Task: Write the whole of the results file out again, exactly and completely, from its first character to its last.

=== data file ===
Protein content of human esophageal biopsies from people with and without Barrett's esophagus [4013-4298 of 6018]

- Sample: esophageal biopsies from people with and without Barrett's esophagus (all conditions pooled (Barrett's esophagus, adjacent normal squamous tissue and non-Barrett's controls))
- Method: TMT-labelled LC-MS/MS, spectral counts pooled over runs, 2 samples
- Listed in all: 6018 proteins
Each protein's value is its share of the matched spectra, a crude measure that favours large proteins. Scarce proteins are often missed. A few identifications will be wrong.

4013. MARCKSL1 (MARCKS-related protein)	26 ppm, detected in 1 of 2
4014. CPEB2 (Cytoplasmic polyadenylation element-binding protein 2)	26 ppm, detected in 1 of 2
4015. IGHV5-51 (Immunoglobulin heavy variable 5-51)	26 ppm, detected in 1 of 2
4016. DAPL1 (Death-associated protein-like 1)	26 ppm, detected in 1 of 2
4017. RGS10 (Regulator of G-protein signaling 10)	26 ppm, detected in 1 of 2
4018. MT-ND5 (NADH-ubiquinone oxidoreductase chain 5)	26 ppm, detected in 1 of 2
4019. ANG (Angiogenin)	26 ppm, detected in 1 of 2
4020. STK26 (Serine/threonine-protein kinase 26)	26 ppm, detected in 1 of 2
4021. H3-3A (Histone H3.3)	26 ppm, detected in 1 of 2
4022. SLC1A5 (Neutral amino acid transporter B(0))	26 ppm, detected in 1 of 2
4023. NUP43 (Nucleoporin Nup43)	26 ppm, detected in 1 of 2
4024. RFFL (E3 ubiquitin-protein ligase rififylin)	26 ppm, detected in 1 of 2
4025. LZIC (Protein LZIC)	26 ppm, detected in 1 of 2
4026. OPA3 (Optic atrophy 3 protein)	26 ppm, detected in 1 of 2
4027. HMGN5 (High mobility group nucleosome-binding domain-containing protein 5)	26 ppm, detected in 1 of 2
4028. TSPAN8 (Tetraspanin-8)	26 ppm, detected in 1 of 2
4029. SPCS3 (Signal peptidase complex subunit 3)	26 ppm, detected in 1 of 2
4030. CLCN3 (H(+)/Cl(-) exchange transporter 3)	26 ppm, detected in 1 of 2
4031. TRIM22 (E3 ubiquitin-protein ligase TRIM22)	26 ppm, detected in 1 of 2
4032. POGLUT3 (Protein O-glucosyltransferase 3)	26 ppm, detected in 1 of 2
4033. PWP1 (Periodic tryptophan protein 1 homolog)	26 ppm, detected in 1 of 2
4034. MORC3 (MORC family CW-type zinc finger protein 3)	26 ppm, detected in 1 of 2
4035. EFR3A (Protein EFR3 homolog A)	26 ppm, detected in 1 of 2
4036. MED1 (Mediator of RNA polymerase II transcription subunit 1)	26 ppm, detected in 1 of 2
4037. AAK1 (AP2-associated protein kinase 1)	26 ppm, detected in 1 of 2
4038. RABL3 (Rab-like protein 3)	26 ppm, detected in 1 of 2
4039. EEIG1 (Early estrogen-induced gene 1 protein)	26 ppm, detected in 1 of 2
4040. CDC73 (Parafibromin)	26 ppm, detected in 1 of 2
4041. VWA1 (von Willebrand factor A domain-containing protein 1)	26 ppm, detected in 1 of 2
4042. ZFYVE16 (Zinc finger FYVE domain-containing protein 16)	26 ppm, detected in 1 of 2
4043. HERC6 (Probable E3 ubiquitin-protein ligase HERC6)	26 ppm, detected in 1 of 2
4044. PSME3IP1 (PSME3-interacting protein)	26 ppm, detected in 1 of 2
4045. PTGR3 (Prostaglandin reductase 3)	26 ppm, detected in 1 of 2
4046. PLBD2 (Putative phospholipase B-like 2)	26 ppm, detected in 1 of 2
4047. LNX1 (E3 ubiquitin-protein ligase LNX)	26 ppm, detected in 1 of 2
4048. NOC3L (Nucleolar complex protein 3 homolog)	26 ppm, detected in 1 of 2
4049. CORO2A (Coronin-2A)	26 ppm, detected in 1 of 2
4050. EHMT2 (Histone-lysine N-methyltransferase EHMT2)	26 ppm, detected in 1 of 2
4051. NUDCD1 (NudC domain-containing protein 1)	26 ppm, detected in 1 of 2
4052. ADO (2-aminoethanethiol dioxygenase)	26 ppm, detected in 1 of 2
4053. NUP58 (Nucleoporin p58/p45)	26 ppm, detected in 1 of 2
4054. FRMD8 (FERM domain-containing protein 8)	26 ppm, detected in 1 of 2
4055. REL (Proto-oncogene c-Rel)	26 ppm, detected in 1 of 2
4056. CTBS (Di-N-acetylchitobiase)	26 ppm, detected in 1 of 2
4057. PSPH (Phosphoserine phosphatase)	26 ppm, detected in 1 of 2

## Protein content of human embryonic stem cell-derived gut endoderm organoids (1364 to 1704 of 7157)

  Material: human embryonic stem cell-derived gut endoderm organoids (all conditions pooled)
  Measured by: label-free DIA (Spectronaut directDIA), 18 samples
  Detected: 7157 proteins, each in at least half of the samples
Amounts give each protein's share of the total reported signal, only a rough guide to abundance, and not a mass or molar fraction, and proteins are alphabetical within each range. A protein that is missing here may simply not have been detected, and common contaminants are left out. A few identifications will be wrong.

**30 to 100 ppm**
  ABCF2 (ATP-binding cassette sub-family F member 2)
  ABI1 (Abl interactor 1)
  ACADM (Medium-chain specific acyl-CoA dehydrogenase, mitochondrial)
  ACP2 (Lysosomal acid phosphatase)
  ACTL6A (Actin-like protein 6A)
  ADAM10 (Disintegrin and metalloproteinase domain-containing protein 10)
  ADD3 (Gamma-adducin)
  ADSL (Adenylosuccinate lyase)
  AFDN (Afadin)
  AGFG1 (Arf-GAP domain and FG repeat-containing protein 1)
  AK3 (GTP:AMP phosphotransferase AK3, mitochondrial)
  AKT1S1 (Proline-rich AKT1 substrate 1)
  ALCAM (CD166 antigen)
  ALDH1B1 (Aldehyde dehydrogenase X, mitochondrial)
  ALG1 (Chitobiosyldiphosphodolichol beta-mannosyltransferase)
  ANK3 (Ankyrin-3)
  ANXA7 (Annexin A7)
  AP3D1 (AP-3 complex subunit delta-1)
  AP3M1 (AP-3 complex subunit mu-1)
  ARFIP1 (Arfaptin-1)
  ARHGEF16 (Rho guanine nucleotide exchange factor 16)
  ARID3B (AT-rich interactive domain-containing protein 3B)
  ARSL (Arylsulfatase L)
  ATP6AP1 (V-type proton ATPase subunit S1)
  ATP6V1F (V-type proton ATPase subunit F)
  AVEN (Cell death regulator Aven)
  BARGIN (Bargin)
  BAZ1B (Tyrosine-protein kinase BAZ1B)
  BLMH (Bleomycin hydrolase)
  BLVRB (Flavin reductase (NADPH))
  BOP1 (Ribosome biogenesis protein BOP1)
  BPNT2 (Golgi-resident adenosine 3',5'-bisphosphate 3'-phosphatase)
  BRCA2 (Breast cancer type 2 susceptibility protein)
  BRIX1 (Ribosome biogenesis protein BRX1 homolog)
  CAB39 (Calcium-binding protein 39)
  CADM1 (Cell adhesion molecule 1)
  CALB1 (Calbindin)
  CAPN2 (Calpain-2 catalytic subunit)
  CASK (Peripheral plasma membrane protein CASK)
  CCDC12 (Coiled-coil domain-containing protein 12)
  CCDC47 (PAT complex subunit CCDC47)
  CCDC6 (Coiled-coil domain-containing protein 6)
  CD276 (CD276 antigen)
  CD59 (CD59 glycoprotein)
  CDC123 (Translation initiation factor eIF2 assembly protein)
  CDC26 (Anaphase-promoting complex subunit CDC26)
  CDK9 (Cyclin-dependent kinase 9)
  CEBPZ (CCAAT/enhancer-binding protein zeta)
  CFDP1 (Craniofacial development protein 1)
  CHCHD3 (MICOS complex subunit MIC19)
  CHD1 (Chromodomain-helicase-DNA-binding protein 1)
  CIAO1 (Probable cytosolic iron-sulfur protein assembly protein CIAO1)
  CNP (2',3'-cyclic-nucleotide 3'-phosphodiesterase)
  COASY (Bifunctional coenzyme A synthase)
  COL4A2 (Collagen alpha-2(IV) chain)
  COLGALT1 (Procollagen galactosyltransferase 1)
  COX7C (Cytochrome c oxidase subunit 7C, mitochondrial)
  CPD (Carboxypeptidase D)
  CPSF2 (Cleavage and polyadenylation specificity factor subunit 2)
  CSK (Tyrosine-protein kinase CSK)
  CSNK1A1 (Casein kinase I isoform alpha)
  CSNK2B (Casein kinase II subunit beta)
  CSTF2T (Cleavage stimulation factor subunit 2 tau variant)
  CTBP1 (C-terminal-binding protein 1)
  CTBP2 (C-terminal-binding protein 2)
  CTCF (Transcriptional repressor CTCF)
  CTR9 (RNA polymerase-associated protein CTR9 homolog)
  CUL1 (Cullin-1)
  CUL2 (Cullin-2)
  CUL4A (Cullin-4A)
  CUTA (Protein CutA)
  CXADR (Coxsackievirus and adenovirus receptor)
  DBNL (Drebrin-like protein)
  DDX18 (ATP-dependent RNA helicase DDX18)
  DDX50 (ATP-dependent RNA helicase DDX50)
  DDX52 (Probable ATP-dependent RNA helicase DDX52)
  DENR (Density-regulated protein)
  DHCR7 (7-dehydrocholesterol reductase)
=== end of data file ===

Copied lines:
Protein content of human esophageal biopsies from people with and without Barrett's esophagus [4013-4298 of 6018]

- Sample: esophageal biopsies from people with and without Barrett's esophagus (all conditions pooled (Barrett's esophagus, adjacent normal squamous tissue and non-Barrett's controls))
- Method: TMT-labelled LC-MS/MS, spectral counts pooled over runs, 2 samples
- Listed in all: 6018 proteins
Each protein's value is its share of the matched spectra, a crude measure that favours large proteins. Scarce proteins are often missed. A few identifications will be wrong.

4013. MARCKSL1 (MARCKS-related protein)	26 ppm, detected in 1 of 2
4014. CPEB2 (Cytoplasmic polyadenylation element-binding protein 2)	26 ppm, detected in 1 of 2
4015. IGHV5-51 (Immunoglobulin heavy variable 5-51)	26 ppm, detected in 1 of 2
4016. DAPL1 (Death-associated protein-like 1)	26 ppm, detected in 1 of 2
4017. RGS10 (Regulator of G-protein signaling 10)	26 ppm, detected in 1 of 2
4018. MT-ND5 (NADH-ubiquinone oxidoreductase chain 5)	26 ppm, detected in 1 of 2
4019. ANG (Angiogenin)	26 ppm, detected in 1 of 2
4020. STK26 (Serine/threonine-protein kinase 26)	26 ppm, detected in 1 of 2
4021. H3-3A (Histone H3.3)	26 ppm, detected in 1 of 2
4022. SLC1A5 (Neutral amino acid transporter B(0))	26 ppm, detected in 1 of 2
4023. NUP43 (Nucleoporin Nup43)	26 ppm, detected in 1 of 2
4024. RFFL (E3 ubiquitin-protein ligase rififylin)	26 ppm, detected in 1 of 2
4025. LZIC (Protein LZIC)	26 ppm, detected in 1 of 2
4026. OPA3 (Optic atrophy 3 protein)	26 ppm, detected in 1 of 2
4027. HMGN5 (High mobility group nucleosome-binding domain-containing protein 5)	26 ppm, detected in 1 of 2
4028. TSPAN8 (Tetraspanin-8)	26 ppm, detected in 1 of 2
4029. SPCS3 (Signal peptidase complex subunit 3)	26 ppm, detected in 1 of 2
4030. CLCN3 (H(+)/Cl(-) exchange transporter 3)	26 ppm, detected in 1 of 2
4031. TRIM22 (E3 ubiquitin-protein ligase TRIM22)	26 ppm, detected in 1 of 2
4032. POGLUT3 (Protein O-glucosyltransferase 3)	26 ppm, detected in 1 of 2
4033. PWP1 (Periodic tryptophan protein 1 homolog)	26 ppm, detected in 1 of 2
4034. MORC3 (MORC family CW-type zinc finger protein 3)	26 ppm, detected in 1 of 2
4035. EFR3A (Protein EFR3 homolog A)	26 ppm, detected in 1 of 2
4036. MED1 (Mediator of RNA polymerase II transcription subunit 1)	26 ppm, detected in 1 of 2
4037. AAK1 (AP2-associated protein kinase 1)	26 ppm, detected in 1 of 2
4038. RABL3 (Rab-like protein 3)	26 ppm, detected in 1 of 2
4039. EEIG1 (Early estrogen-induced gene 1 protein)	26 ppm, detected in 1 of 2
4040. CDC73 (Parafibromin)	26 ppm, detected in 1 of 2
4041. VWA1 (von Willebrand factor A domain-containing protein 1)	26 ppm, detected in 1 of 2
4042. ZFYVE16 (Zinc finger FYVE domain-containing protein 16)	26 ppm, detected in 1 of 2
4043. HERC6 (Probable E3 ubiquitin-protein ligase HERC6)	26 ppm, detected in 1 of 2
4044. PSME3IP1 (PSME3-interacting protein)	26 ppm, detected in 1 of 2
4045. PTGR3 (Prostaglandin reductase 3)	26 ppm, detected in 1 of 2
4046. PLBD2 (Putative phospholipase B-like 2)	26 ppm, detected in 1 of 2
4047. LNX1 (E3 ubiquitin-protein ligase LNX)	26 ppm, detected in 1 of 2
4048. NOC3L (Nucleolar complex protein 3 homolog)	26 ppm, detected in 1 of 2
4049. CORO2A (Coronin-2A)	26 ppm, detected in 1 of 2
4050. EHMT2 (Histone-lysine N-methyltransferase EHMT2)	26 ppm, detected in 1 of 2
4051. NUDCD1 (NudC domain-containing protein 1)	26 ppm, detected in 1 of 2
4052. ADO (2-aminoethanethiol dioxygenase)	26 ppm, detected in 1 of 2
4053. NUP58 (Nucleoporin p58/p45)	26 ppm, detected in 1 of 2
4054. FRMD8 (FERM domain-containing protein 8)	26 ppm, detected in 1 of 2
4055. REL (Proto-oncogene c-Rel)	26 ppm, detected in 1 of 2
4056. CTBS (Di-N-acetylchitobiase)	26 ppm, detected in 1 of 2
4057. PSPH (Phosphoserine phosphatase)	26 ppm, detected in 1 of 2

## Protein content of human embryonic stem cell-derived gut endoderm organoids (1364 to 1704 of 7157)

  Material: human embryonic stem cell-derived gut endoderm organoids (all conditions pooled)
  Measured by: label-free DIA (Spectronaut directDIA), 18 samples
  Detected: 7157 proteins, each in at least half of the samples
Amounts give each protein's share of the total reported signal, only a rough guide to abundance, and not a mass or molar fraction, and proteins are alphabetical within each range. A protein that is missing here may simply not have been detected, and common contaminants are left out. A few identifications will be wrong.

**30 to 100 ppm**
  ABCF2 (ATP-binding cassette sub-family F member 2)
  ABI1 (Abl interactor 1)
  ACADM (Medium-chain specific acyl-CoA dehydrogenase, mitochondrial)
  ACP2 (Lysosomal acid phosphatase)
  ACTL6A (Actin-like protein 6A)
  ADAM10 (Disintegrin and metalloproteinase domain-containing protein 10)
  ADD3 (Gamma-adducin)
  ADSL (Adenylosuccinate lyase)
  AFDN (Afadin)
  AGFG1 (Arf-GAP domain and FG repeat-containing protein 1)
  AK3 (GTP:AMP phosphotransferase AK3, mitochondrial)
  AKT1S1 (Proline-rich AKT1 substrate 1)
  ALCAM (CD166 antigen)
  ALDH1B1 (Aldehyde dehydrogenase X, mitochondrial)
  ALG1 (Chitobiosyldiphosphodolichol beta-mannosyltransferase)
  ANK3 (Ankyrin-3)
  ANXA7 (Annexin A7)
  AP3D1 (AP-3 complex subunit delta-1)
  AP3M1 (AP-3 complex subunit mu-1)
  ARFIP1 (Arfaptin-1)
  ARHGEF16 (Rho guanine nucleotide exchange factor 16)
  ARID3B (AT-rich interactive domain-containing protein 3B)
  ARSL (Arylsulfatase L)
  ATP6AP1 (V-type proton ATPase subunit S1)
  ATP6V1F (V-type proton ATPase subunit F)
  AVEN (Cell death regulator Aven)
  BARGIN (Bargin)
  BAZ1B (Tyrosine-protein kinase BAZ1B)
  BLMH (Bleomycin hydrolase)
  BLVRB (Flavin reductase (NADPH))
  BOP1 (Ribosome biogenesis protein BOP1)
  BPNT2 (Golgi-resident adenosine 3',5'-bisphosphate 3'-phosphatase)
  BRCA2 (Breast cancer type 2 susceptibility protein)
  BRIX1 (Ribosome biogenesis protein BRX1 homolog)
  CAB39 (Calcium-binding protein 39)
  CADM1 (Cell adhesion molecule 1)
  CALB1 (Calbindin)
  CAPN2 (Calpain-2 catalytic subunit)
  CASK (Peripheral plasma membrane protein CASK)
  CCDC12 (Coiled-coil domain-containing protein 12)
  CCDC47 (PAT complex subunit CCDC47)
  CCDC6 (Coiled-coil domain-containing protein 6)
  CD276 (CD276 antigen)
  CD59 (CD59 glycoprotein)
  CDC123 (Translation initiation factor eIF2 assembly protein)
  CDC26 (Anaphase-promoting complex subunit CDC26)
  CDK9 (Cyclin-dependent kinase 9)
  CEBPZ (CCAAT/enhancer-binding protein zeta)
  CFDP1 (Craniofacial development protein 1)
  CHCHD3 (MICOS complex subunit MIC19)
  CHD1 (Chromodomain-helicase-DNA-binding protein 1)
  CIAO1 (Probable cytosolic iron-sulfur protein assembly protein CIAO1)
  CNP (2',3'-cyclic-nucleotide 3'-phosphodiesterase)
  COASY (Bifunctional coenzyme A synthase)
  COL4A2 (Collagen alpha-2(IV) chain)
  COLGALT1 (Procollagen galactosyltransferase 1)
  COX7C (Cytochrome c oxidase subunit 7C, mitochondrial)
  CPD (Carboxypeptidase D)
  CPSF2 (Cleavage and polyadenylation specificity factor subunit 2)
  CSK (Tyrosine-protein kinase CSK)
  CSNK1A1 (Casein kinase I isoform alpha)
  CSNK2B (Casein kinase II subunit beta)
  CSTF2T (Cleavage stimulation factor subunit 2 tau variant)
  CTBP1 (C-terminal-binding protein 1)
  CTBP2 (C-terminal-binding protein 2)
  CTCF (Transcriptional repressor CTCF)
  CTR9 (RNA polymerase-associated protein CTR9 homolog)
  CUL1 (Cullin-1)
  CUL2 (Cullin-2)
  CUL4A (Cullin-4A)
  CUTA (Protein CutA)
  CXADR (Coxsackievirus and adenovirus receptor)
  DBNL (Drebrin-like protein)
  DDX18 (ATP-dependent RNA helicase DDX18)
  DDX50 (ATP-dependent RNA helicase DDX50)
  DDX52 (Probable ATP-dependent RNA helicase DDX52)
  DENR (Density-regulated protein)
  DHCR7 (7-dehydrocholesterol reductase)